Our first-ever international blog! Kaisamari shares her experiences as a music therapist in Finland working with premature infants and their parents. Find out more about family-centered care on neonatal wards in Finland and how Kaisamari shapes individual therapy sessions, engages parents and why music is so important for both of them.

Family-centered care and music therapy

I am a music therapist from Helsinki, Finland, and I work with families on a neonatal ward in Jorvi Hospital, Espoo. On the ward we have family-centered care, which means that parents are actively taking part in the care of their infants as much as possible. My work is family-oriented and the starting point in every meeting is the needs of the family.

On a weekly basis we have singing moments, where we sing lullabies or other songs with simple melodies and peaceful rhythms, while the infant is in skin-to-skin contact with the parent. With older preterms I also use instruments, like traditional Finnish kantele to accompany the songs, and lyre for creating a calm sound environment together with vocal improvisation, in case the parent feels like resting with their infant instead of actively participating.

My empowerment message

«Sing – speak – hum!
to your child, to your precious one.
Make your voice heard,
it connects you,
it protects the little one.»

How I work with parents and infants

The core of my work is to support the wellbeing of both infants and parents. I offer moments of relaxation and empowerment during the hospitalization. And I encourage parents to use their voices.

Often after premature birth, due to the medical needs and physical separation, parent’s only way to be in contact with their infant is to use their own voice. By doing this, a parent can build a connection, experience closeness and be active.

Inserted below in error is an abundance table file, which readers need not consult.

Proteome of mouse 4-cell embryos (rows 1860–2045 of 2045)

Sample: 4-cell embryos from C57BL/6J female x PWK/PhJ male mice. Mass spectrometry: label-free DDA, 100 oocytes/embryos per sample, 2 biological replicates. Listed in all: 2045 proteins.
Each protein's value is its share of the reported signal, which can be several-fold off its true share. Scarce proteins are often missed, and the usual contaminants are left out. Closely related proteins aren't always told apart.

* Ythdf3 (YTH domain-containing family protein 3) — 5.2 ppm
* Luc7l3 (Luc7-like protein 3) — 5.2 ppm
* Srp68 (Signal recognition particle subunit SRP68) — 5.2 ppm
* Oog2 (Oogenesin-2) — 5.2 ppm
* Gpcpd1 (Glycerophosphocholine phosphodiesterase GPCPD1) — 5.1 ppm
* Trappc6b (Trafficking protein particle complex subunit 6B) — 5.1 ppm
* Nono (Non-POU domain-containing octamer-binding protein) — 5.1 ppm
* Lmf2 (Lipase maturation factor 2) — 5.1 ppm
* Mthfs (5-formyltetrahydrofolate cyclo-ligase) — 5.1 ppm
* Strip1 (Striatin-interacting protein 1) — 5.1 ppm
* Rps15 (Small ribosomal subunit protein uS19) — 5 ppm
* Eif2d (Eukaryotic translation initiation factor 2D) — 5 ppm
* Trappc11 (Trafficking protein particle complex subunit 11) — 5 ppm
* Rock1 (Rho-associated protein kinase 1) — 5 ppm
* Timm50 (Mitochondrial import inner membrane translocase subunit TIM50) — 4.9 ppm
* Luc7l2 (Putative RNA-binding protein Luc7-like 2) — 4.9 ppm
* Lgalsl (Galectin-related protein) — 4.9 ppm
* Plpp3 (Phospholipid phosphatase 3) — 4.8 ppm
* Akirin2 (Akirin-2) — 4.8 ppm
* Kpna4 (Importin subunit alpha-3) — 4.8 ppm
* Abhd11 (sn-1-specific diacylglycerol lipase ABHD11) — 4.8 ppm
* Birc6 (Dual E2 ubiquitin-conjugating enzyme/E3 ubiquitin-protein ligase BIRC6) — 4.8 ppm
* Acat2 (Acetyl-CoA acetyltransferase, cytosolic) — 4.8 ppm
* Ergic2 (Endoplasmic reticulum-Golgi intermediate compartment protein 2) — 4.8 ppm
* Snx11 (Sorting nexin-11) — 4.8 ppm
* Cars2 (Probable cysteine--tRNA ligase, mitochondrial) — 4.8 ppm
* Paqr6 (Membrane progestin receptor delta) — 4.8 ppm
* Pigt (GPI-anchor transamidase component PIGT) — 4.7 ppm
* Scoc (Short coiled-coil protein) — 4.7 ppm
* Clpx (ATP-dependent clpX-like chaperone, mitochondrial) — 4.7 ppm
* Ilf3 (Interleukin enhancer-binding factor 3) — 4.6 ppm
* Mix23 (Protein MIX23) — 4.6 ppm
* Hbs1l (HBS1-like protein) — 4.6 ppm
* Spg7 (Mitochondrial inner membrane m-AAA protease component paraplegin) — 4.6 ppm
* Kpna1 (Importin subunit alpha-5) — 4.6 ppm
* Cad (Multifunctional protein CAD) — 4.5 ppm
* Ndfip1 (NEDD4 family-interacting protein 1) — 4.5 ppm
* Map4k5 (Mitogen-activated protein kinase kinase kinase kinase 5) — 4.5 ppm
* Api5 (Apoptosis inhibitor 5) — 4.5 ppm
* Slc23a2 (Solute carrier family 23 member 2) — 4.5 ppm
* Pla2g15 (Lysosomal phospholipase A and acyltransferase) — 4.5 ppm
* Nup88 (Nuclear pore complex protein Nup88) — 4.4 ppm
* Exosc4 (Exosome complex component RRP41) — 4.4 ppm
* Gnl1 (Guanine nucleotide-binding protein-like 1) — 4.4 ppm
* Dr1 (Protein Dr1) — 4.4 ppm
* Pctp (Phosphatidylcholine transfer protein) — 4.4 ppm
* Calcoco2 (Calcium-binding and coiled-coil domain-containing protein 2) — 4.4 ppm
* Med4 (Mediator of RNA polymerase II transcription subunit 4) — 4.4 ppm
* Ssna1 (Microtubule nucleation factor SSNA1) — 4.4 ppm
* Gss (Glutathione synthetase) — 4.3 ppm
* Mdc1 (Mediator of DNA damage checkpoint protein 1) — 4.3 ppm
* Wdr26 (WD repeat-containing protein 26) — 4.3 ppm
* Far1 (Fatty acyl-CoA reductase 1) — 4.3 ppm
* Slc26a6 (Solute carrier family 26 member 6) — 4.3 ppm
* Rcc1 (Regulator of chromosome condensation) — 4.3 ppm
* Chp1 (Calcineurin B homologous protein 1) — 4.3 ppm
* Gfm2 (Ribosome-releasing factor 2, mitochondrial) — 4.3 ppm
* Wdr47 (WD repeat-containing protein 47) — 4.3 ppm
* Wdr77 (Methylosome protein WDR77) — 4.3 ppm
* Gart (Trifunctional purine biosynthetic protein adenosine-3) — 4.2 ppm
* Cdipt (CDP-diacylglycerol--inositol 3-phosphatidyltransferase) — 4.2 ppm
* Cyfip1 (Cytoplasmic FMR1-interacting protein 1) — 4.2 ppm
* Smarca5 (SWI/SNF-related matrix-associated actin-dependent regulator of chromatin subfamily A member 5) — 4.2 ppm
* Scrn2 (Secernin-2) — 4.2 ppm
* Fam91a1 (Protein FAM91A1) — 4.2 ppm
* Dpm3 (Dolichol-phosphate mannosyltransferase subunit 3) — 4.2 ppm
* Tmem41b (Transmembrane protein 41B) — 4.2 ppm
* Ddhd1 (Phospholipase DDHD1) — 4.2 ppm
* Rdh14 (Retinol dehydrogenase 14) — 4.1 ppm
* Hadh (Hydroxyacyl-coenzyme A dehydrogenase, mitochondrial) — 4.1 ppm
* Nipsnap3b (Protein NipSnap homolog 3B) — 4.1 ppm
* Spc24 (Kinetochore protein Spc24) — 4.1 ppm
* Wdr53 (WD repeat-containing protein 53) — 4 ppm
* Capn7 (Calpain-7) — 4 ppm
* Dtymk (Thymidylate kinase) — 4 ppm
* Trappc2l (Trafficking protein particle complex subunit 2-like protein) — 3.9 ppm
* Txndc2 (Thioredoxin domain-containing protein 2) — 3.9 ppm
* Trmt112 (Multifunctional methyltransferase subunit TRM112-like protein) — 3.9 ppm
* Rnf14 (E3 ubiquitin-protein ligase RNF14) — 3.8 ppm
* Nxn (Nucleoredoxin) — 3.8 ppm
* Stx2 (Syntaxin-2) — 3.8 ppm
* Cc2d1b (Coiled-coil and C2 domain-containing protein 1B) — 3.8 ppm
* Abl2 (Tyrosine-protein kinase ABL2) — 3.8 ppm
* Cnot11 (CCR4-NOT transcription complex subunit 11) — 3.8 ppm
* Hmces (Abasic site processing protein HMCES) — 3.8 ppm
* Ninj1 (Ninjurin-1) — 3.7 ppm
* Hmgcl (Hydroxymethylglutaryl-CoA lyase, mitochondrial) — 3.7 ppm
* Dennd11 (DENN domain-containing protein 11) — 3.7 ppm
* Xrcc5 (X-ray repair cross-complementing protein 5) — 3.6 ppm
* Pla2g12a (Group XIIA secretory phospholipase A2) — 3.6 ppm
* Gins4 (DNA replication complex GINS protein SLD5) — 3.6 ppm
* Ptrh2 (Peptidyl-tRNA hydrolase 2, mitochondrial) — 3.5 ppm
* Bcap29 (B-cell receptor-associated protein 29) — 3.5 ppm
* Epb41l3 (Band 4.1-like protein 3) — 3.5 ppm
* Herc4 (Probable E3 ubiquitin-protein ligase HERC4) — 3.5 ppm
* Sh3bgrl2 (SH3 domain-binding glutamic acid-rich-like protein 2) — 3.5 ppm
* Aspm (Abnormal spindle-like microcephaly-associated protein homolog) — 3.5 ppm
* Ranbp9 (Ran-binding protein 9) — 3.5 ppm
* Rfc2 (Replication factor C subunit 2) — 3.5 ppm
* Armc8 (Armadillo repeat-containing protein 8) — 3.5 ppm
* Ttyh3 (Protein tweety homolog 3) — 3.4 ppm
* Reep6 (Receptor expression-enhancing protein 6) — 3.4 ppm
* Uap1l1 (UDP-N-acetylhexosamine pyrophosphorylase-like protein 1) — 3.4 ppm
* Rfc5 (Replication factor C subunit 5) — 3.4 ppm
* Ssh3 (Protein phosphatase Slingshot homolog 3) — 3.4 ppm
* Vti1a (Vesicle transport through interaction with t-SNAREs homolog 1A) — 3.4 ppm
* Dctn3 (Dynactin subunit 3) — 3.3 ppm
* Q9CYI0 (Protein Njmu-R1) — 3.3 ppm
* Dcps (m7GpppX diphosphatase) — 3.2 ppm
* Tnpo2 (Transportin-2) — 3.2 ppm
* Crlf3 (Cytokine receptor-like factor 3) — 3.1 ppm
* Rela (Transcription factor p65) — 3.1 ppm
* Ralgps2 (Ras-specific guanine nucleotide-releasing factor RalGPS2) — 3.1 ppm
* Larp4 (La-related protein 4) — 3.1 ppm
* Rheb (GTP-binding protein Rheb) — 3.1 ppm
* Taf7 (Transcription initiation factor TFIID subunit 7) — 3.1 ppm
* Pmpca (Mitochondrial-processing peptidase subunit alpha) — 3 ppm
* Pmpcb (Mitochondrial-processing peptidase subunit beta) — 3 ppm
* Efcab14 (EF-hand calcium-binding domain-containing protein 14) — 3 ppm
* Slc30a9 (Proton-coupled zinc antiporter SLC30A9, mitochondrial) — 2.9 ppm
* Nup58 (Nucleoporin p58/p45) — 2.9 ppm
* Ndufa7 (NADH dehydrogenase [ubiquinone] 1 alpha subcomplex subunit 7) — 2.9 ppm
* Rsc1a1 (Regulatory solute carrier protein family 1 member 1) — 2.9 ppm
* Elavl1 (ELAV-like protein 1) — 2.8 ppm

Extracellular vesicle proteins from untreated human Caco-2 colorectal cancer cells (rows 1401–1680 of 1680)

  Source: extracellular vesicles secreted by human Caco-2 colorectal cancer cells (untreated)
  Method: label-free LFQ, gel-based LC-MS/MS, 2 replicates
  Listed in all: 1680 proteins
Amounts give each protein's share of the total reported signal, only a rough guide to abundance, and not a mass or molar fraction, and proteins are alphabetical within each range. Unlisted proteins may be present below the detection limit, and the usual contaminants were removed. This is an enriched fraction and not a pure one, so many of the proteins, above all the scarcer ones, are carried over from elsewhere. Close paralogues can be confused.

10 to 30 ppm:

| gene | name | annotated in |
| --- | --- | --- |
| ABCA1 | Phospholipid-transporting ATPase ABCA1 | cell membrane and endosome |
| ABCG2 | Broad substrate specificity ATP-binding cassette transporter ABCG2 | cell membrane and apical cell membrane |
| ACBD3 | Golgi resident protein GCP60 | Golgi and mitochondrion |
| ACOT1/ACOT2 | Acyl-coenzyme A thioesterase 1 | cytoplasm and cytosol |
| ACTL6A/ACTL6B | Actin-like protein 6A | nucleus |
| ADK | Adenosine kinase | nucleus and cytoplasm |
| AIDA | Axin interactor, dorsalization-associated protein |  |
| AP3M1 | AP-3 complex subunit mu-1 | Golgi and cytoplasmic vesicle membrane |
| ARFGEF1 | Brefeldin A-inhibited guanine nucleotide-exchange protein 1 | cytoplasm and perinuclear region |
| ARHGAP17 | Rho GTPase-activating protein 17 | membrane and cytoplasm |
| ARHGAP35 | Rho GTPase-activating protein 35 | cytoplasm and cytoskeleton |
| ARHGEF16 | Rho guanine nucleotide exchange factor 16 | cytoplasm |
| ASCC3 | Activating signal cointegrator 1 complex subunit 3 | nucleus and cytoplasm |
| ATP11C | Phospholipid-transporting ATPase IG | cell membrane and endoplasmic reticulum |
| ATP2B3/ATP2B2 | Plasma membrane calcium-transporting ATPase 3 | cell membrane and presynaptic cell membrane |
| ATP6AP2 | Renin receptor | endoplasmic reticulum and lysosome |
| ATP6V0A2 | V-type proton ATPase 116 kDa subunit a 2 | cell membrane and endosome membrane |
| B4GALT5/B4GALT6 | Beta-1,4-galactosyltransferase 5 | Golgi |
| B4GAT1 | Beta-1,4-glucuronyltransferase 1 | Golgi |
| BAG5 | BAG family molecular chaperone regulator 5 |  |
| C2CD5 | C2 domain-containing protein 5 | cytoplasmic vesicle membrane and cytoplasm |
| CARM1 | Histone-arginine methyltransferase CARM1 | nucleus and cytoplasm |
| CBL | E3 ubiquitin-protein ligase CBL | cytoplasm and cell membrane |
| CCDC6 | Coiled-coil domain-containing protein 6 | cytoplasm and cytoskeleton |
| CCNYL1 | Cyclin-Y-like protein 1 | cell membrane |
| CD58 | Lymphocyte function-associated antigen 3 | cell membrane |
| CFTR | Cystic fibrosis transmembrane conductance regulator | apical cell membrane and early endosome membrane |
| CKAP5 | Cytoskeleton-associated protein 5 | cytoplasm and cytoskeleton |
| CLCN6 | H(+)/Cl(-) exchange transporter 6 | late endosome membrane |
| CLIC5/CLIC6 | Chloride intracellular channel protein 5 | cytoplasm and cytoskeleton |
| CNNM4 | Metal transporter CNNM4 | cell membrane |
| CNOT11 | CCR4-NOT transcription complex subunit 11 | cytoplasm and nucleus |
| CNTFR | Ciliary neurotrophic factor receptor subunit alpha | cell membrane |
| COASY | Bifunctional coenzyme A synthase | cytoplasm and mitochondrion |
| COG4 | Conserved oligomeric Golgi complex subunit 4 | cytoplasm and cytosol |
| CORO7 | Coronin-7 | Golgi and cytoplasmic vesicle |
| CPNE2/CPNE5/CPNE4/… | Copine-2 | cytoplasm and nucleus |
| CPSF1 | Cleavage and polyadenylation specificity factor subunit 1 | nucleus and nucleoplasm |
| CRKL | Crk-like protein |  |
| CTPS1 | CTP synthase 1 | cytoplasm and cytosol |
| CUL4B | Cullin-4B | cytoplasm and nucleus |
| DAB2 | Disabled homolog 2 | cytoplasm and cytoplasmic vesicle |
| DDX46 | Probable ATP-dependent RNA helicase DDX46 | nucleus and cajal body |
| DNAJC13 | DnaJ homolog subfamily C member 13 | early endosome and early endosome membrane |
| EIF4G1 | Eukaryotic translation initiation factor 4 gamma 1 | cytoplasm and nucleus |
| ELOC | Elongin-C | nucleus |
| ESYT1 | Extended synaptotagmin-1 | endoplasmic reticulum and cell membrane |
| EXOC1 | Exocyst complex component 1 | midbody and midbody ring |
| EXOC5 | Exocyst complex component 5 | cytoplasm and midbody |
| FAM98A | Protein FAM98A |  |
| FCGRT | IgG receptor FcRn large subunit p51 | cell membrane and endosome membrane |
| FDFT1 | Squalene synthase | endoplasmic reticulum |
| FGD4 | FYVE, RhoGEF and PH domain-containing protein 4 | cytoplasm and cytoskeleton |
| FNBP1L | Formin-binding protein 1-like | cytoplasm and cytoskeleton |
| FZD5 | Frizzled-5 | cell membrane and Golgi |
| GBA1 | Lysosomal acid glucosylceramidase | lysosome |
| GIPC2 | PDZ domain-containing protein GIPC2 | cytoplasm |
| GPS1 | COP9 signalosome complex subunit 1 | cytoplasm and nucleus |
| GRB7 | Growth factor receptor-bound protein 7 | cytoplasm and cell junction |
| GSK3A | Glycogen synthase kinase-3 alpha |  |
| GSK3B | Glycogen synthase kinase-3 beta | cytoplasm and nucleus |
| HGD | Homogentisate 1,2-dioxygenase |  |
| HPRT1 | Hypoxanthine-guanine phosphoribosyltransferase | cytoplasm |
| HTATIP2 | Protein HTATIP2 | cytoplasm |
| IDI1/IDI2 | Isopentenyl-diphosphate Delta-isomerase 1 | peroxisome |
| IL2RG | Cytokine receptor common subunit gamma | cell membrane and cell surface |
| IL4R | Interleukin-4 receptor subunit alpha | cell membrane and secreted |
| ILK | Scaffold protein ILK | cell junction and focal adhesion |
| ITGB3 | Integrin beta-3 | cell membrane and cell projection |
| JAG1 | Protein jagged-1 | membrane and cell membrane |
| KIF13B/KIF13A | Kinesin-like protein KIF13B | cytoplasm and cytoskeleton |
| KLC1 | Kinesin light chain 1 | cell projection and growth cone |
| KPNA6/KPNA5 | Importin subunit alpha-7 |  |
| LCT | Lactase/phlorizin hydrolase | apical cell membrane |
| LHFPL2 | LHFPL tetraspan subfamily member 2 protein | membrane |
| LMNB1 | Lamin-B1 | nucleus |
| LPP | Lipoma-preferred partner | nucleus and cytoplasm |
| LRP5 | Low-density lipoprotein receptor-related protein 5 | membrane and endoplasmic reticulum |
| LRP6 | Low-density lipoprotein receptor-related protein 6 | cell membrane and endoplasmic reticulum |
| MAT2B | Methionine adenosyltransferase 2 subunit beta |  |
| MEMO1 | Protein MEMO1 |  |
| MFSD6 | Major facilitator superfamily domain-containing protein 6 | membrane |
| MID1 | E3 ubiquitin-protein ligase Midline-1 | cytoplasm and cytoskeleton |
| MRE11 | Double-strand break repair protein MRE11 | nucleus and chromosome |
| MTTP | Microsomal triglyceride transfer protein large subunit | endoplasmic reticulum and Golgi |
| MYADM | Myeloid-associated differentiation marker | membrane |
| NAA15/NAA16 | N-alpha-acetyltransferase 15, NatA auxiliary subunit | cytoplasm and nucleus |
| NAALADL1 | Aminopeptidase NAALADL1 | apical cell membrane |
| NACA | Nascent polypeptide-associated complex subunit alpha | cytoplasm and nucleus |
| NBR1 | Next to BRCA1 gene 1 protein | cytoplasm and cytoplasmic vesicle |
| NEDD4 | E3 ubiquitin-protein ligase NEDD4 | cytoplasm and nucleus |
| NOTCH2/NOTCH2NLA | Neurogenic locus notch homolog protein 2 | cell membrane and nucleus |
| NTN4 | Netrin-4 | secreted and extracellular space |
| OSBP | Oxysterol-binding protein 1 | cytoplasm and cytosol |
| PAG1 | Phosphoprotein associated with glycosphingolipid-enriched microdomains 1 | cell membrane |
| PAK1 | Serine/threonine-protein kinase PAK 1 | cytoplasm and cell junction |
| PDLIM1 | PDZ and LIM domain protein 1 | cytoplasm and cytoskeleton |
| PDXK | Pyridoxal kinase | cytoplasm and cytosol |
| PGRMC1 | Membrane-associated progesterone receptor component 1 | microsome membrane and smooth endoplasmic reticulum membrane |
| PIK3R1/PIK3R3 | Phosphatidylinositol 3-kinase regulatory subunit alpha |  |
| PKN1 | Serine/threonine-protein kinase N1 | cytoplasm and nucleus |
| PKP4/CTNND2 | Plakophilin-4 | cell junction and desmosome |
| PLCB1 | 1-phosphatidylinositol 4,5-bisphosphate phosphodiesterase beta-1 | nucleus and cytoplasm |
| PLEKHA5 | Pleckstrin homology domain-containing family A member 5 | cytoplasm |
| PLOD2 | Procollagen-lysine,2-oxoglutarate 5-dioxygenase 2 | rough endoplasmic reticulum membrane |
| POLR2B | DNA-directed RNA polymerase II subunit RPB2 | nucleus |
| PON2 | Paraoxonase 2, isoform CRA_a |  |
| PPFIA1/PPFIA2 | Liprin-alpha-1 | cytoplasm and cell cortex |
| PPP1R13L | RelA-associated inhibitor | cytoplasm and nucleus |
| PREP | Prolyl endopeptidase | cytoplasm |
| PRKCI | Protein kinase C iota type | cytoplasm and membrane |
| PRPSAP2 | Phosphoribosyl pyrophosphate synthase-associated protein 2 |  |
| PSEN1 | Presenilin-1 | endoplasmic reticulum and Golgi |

Of course, let’s not forget how important speech and singing are for the developing brain! Singing can also be an effective way to calm the infant down, transmit emotions, and create intimate early interaction moments.

It is good to remember, that not everyone feels comfortable with singing and in that case I suggest reading your favourite stories, poems and nursery rhymes aloud, and find your own way of using your voice so you can relax and enjoy those interactive moments together.

Want to find out about family-centered care?

Family-centered care is described as a partnership approach to health care decision-making between the family and health care provider. Experts from the United States list the following general principles that characterize family-centered care in pediatric health care (Kuo et al. Matern Child Health J  2012):

  • Information Sharing – The exchange of information is open, objective, and unbiased

  • Respect and Honoring Differences – The working relationship is marked by respect for diversity, cultural and linguistic traditions, and care preferences

  • Partnership and Collaboration – Medically appropriate decisions that best fit the needs, strengths, values, and abilities of all involved are made together by involved parties, including families at the level they choose

  • Negotiation – The desired outcomes of medical care plans are flexible and not necessarily absolute.
  • Care in Context of Family and Community – Direct medical care and decision-making reflect the child within the context of his/her family, home, school, daily activities, and quality of life within the community.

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